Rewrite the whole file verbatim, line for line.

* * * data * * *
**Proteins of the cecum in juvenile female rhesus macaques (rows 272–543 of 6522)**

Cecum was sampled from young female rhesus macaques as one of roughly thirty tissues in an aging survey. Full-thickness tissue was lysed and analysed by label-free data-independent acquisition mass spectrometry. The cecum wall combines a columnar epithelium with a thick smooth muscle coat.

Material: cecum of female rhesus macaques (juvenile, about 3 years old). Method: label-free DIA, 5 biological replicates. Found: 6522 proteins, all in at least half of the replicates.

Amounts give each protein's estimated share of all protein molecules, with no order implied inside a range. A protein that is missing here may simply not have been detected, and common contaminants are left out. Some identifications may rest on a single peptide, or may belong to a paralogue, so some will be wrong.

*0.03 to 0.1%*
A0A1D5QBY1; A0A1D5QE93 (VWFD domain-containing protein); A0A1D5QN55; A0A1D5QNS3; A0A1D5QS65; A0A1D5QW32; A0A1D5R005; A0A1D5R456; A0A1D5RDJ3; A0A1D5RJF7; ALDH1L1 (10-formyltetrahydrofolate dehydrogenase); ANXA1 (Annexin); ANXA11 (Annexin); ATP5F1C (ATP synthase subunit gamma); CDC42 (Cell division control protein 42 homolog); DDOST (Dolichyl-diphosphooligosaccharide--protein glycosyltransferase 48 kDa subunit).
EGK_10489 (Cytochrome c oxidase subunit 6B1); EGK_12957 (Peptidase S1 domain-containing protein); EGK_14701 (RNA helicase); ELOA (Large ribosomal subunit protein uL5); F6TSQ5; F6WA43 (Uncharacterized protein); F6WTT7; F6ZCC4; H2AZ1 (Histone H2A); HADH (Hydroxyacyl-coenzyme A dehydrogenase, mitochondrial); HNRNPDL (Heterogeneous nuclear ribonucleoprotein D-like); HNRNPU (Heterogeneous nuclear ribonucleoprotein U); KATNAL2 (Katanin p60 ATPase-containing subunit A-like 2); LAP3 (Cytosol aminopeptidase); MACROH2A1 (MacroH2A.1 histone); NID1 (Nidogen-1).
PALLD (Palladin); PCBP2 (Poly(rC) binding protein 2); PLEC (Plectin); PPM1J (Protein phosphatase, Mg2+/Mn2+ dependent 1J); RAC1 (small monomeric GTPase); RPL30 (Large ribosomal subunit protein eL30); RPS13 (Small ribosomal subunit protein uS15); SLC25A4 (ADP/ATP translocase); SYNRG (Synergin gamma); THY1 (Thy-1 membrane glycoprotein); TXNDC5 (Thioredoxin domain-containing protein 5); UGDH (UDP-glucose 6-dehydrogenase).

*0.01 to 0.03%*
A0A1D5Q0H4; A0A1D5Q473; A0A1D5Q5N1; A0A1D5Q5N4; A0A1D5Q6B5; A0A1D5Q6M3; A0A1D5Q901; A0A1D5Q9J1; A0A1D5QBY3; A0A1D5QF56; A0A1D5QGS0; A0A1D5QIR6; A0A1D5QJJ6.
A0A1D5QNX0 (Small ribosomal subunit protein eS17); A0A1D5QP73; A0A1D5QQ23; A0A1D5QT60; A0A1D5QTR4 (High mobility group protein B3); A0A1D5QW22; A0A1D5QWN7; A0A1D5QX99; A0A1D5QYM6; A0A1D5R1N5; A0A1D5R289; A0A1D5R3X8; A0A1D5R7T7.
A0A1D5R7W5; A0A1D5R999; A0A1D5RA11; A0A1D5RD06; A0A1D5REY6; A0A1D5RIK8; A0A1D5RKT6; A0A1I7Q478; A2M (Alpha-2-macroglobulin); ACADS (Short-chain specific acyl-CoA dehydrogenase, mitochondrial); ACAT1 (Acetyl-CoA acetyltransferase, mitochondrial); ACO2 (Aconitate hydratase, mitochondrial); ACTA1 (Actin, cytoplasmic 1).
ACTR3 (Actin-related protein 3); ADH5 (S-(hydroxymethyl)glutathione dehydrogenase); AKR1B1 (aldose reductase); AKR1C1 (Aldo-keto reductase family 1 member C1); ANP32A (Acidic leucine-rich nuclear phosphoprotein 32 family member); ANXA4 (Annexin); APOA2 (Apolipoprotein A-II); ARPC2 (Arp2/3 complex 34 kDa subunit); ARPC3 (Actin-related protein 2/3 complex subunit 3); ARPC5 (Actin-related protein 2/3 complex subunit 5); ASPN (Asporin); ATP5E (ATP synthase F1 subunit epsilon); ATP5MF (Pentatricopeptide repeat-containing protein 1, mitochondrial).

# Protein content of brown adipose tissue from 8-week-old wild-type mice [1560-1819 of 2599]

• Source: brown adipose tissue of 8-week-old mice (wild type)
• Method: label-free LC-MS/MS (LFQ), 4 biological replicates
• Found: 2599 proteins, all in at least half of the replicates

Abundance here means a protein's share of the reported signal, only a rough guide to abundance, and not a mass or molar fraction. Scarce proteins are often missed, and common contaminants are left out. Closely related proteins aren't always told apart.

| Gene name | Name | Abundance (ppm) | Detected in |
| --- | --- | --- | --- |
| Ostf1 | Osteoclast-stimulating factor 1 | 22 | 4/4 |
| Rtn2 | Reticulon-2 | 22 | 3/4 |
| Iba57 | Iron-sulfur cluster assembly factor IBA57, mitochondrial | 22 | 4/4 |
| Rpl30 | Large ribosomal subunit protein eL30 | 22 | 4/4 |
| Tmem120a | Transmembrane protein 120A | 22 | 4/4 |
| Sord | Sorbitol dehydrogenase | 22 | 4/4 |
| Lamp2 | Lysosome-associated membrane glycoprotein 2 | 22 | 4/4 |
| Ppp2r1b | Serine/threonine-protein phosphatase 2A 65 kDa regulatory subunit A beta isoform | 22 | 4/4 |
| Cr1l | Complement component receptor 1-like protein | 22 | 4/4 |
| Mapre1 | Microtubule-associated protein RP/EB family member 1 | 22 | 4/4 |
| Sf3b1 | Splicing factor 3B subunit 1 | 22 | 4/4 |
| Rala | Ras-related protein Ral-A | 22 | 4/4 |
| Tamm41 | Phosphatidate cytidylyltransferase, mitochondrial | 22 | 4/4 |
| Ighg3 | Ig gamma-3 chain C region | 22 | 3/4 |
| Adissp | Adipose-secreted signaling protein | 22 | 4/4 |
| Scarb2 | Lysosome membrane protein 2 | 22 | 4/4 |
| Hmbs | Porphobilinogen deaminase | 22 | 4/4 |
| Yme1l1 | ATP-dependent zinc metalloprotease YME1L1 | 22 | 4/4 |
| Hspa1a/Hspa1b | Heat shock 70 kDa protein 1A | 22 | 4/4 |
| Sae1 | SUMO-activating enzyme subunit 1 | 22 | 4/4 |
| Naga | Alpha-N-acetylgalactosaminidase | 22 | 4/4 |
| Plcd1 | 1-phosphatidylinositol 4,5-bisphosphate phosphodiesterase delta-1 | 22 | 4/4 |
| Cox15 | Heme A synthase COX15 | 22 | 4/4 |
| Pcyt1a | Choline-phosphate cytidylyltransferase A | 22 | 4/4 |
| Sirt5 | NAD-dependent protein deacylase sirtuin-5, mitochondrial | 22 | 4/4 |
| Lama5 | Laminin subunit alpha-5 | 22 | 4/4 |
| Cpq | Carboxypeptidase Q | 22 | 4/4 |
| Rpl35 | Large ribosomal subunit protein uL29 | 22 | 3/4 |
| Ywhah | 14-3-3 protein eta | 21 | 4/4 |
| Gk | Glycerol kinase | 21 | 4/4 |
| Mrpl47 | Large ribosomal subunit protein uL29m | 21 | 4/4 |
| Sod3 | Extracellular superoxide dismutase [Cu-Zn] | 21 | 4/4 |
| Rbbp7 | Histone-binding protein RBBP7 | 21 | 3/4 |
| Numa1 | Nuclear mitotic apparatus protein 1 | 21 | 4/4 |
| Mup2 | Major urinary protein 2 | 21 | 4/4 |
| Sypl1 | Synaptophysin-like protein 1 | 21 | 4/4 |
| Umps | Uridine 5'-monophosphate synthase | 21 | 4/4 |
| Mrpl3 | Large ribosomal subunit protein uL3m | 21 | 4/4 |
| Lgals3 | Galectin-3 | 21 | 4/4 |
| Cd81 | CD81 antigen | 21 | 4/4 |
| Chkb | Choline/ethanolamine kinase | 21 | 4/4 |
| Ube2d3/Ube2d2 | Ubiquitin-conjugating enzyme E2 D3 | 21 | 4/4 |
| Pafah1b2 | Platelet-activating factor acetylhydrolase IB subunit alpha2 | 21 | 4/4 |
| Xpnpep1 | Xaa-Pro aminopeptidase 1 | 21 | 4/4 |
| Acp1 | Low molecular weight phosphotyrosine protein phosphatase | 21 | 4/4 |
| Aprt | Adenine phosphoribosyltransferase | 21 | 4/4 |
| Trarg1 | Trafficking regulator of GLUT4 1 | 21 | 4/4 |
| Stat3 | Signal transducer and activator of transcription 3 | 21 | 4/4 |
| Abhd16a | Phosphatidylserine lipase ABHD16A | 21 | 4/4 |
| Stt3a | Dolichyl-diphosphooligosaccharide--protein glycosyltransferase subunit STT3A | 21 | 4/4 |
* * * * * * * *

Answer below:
**Proteins of the cecum in juvenile female rhesus macaques (rows 272–543 of 6522)**

Cecum was sampled from young female rhesus macaques as one of roughly thirty tissues in an aging survey. Full-thickness tissue was lysed and analysed by label-free data-independent acquisition mass spectrometry. The cecum wall combines a columnar epithelium with a thick smooth muscle coat.

Material: cecum of female rhesus macaques (juvenile, about 3 years old). Method: label-free DIA, 5 biological replicates. Found: 6522 proteins, all in at least half of the replicates.

Amounts give each protein's estimated share of all protein molecules, with no order implied inside a range. A protein that is missing here may simply not have been detected, and common contaminants are left out. Some identifications may rest on a single peptide, or may belong to a paralogue, so some will be wrong.

*0.03 to 0.1%*
A0A1D5QBY1; A0A1D5QE93 (VWFD domain-containing protein); A0A1D5QN55; A0A1D5QNS3; A0A1D5QS65; A0A1D5QW32; A0A1D5R005; A0A1D5R456; A0A1D5RDJ3; A0A1D5RJF7; ALDH1L1 (10-formyltetrahydrofolate dehydrogenase); ANXA1 (Annexin); ANXA11 (Annexin); ATP5F1C (ATP synthase subunit gamma); CDC42 (Cell division control protein 42 homolog); DDOST (Dolichyl-diphosphooligosaccharide--protein glycosyltransferase 48 kDa subunit).
EGK_10489 (Cytochrome c oxidase subunit 6B1); EGK_12957 (Peptidase S1 domain-containing protein); EGK_14701 (RNA helicase); ELOA (Large ribosomal subunit protein uL5); F6TSQ5; F6WA43 (Uncharacterized protein); F6WTT7; F6ZCC4; H2AZ1 (Histone H2A); HADH (Hydroxyacyl-coenzyme A dehydrogenase, mitochondrial); HNRNPDL (Heterogeneous nuclear ribonucleoprotein D-like); HNRNPU (Heterogeneous nuclear ribonucleoprotein U); KATNAL2 (Katanin p60 ATPase-containing subunit A-like 2); LAP3 (Cytosol aminopeptidase); MACROH2A1 (MacroH2A.1 histone); NID1 (Nidogen-1).
PALLD (Palladin); PCBP2 (Poly(rC) binding protein 2); PLEC (Plectin); PPM1J (Protein phosphatase, Mg2+/Mn2+ dependent 1J); RAC1 (small monomeric GTPase); RPL30 (Large ribosomal subunit protein eL30); RPS13 (Small ribosomal subunit protein uS15); SLC25A4 (ADP/ATP translocase); SYNRG (Synergin gamma); THY1 (Thy-1 membrane glycoprotein); TXNDC5 (Thioredoxin domain-containing protein 5); UGDH (UDP-glucose 6-dehydrogenase).

*0.01 to 0.03%*
A0A1D5Q0H4; A0A1D5Q473; A0A1D5Q5N1; A0A1D5Q5N4; A0A1D5Q6B5; A0A1D5Q6M3; A0A1D5Q901; A0A1D5Q9J1; A0A1D5QBY3; A0A1D5QF56; A0A1D5QGS0; A0A1D5QIR6; A0A1D5QJJ6.
A0A1D5QNX0 (Small ribosomal subunit protein eS17); A0A1D5QP73; A0A1D5QQ23; A0A1D5QT60; A0A1D5QTR4 (High mobility group protein B3); A0A1D5QW22; A0A1D5QWN7; A0A1D5QX99; A0A1D5QYM6; A0A1D5R1N5; A0A1D5R289; A0A1D5R3X8; A0A1D5R7T7.
A0A1D5R7W5; A0A1D5R999; A0A1D5RA11; A0A1D5RD06; A0A1D5REY6; A0A1D5RIK8; A0A1D5RKT6; A0A1I7Q478; A2M (Alpha-2-macroglobulin); ACADS (Short-chain specific acyl-CoA dehydrogenase, mitochondrial); ACAT1 (Acetyl-CoA acetyltransferase, mitochondrial); ACO2 (Aconitate hydratase, mitochondrial); ACTA1 (Actin, cytoplasmic 1).
ACTR3 (Actin-related protein 3); ADH5 (S-(hydroxymethyl)glutathione dehydrogenase); AKR1B1 (aldose reductase); AKR1C1 (Aldo-keto reductase family 1 member C1); ANP32A (Acidic leucine-rich nuclear phosphoprotein 32 family member); ANXA4 (Annexin); APOA2 (Apolipoprotein A-II); ARPC2 (Arp2/3 complex 34 kDa subunit); ARPC3 (Actin-related protein 2/3 complex subunit 3); ARPC5 (Actin-related protein 2/3 complex subunit 5); ASPN (Asporin); ATP5E (ATP synthase F1 subunit epsilon); ATP5MF (Pentatricopeptide repeat-containing protein 1, mitochondrial).

# Protein content of brown adipose tissue from 8-week-old wild-type mice [1560-1819 of 2599]

• Source: brown adipose tissue of 8-week-old mice (wild type)
• Method: label-free LC-MS/MS (LFQ), 4 biological replicates
• Found: 2599 proteins, all in at least half of the replicates

Abundance here means a protein's share of the reported signal, only a rough guide to abundance, and not a mass or molar fraction. Scarce proteins are often missed, and common contaminants are left out. Closely related proteins aren't always told apart.

| Gene name | Name | Abundance (ppm) | Detected in |
| --- | --- | --- | --- |
| Ostf1 | Osteoclast-stimulating factor 1 | 22 | 4/4 |
| Rtn2 | Reticulon-2 | 22 | 3/4 |
| Iba57 | Iron-sulfur cluster assembly factor IBA57, mitochondrial | 22 | 4/4 |
| Rpl30 | Large ribosomal subunit protein eL30 | 22 | 4/4 |
| Tmem120a | Transmembrane protein 120A | 22 | 4/4 |
| Sord | Sorbitol dehydrogenase | 22 | 4/4 |
| Lamp2 | Lysosome-associated membrane glycoprotein 2 | 22 | 4/4 |
| Ppp2r1b | Serine/threonine-protein phosphatase 2A 65 kDa regulatory subunit A beta isoform | 22 | 4/4 |
| Cr1l | Complement component receptor 1-like protein | 22 | 4/4 |
| Mapre1 | Microtubule-associated protein RP/EB family member 1 | 22 | 4/4 |
| Sf3b1 | Splicing factor 3B subunit 1 | 22 | 4/4 |
| Rala | Ras-related protein Ral-A | 22 | 4/4 |
| Tamm41 | Phosphatidate cytidylyltransferase, mitochondrial | 22 | 4/4 |
| Ighg3 | Ig gamma-3 chain C region | 22 | 3/4 |
| Adissp | Adipose-secreted signaling protein | 22 | 4/4 |
| Scarb2 | Lysosome membrane protein 2 | 22 | 4/4 |
| Hmbs | Porphobilinogen deaminase | 22 | 4/4 |
| Yme1l1 | ATP-dependent zinc metalloprotease YME1L1 | 22 | 4/4 |
| Hspa1a/Hspa1b | Heat shock 70 kDa protein 1A | 22 | 4/4 |
| Sae1 | SUMO-activating enzyme subunit 1 | 22 | 4/4 |
| Naga | Alpha-N-acetylgalactosaminidase | 22 | 4/4 |
| Plcd1 | 1-phosphatidylinositol 4,5-bisphosphate phosphodiesterase delta-1 | 22 | 4/4 |
| Cox15 | Heme A synthase COX15 | 22 | 4/4 |
| Pcyt1a | Choline-phosphate cytidylyltransferase A | 22 | 4/4 |
| Sirt5 | NAD-dependent protein deacylase sirtuin-5, mitochondrial | 22 | 4/4 |
| Lama5 | Laminin subunit alpha-5 | 22 | 4/4 |
| Cpq | Carboxypeptidase Q | 22 | 4/4 |
| Rpl35 | Large ribosomal subunit protein uL29 | 22 | 3/4 |
| Ywhah | 14-3-3 protein eta | 21 | 4/4 |
| Gk | Glycerol kinase | 21 | 4/4 |
| Mrpl47 | Large ribosomal subunit protein uL29m | 21 | 4/4 |
| Sod3 | Extracellular superoxide dismutase [Cu-Zn] | 21 | 4/4 |
| Rbbp7 | Histone-binding protein RBBP7 | 21 | 3/4 |
| Numa1 | Nuclear mitotic apparatus protein 1 | 21 | 4/4 |
| Mup2 | Major urinary protein 2 | 21 | 4/4 |
| Sypl1 | Synaptophysin-like protein 1 | 21 | 4/4 |
| Umps | Uridine 5'-monophosphate synthase | 21 | 4/4 |
| Mrpl3 | Large ribosomal subunit protein uL3m | 21 | 4/4 |
| Lgals3 | Galectin-3 | 21 | 4/4 |
| Cd81 | CD81 antigen | 21 | 4/4 |
| Chkb | Choline/ethanolamine kinase | 21 | 4/4 |
| Ube2d3/Ube2d2 | Ubiquitin-conjugating enzyme E2 D3 | 21 | 4/4 |
| Pafah1b2 | Platelet-activating factor acetylhydrolase IB subunit alpha2 | 21 | 4/4 |
| Xpnpep1 | Xaa-Pro aminopeptidase 1 | 21 | 4/4 |
| Acp1 | Low molecular weight phosphotyrosine protein phosphatase | 21 | 4/4 |
| Aprt | Adenine phosphoribosyltransferase | 21 | 4/4 |
| Trarg1 | Trafficking regulator of GLUT4 1 | 21 | 4/4 |
| Stat3 | Signal transducer and activator of transcription 3 | 21 | 4/4 |
| Abhd16a | Phosphatidylserine lipase ABHD16A | 21 | 4/4 |
| Stt3a | Dolichyl-diphosphooligosaccharide--protein glycosyltransferase subunit STT3A | 21 | 4/4 |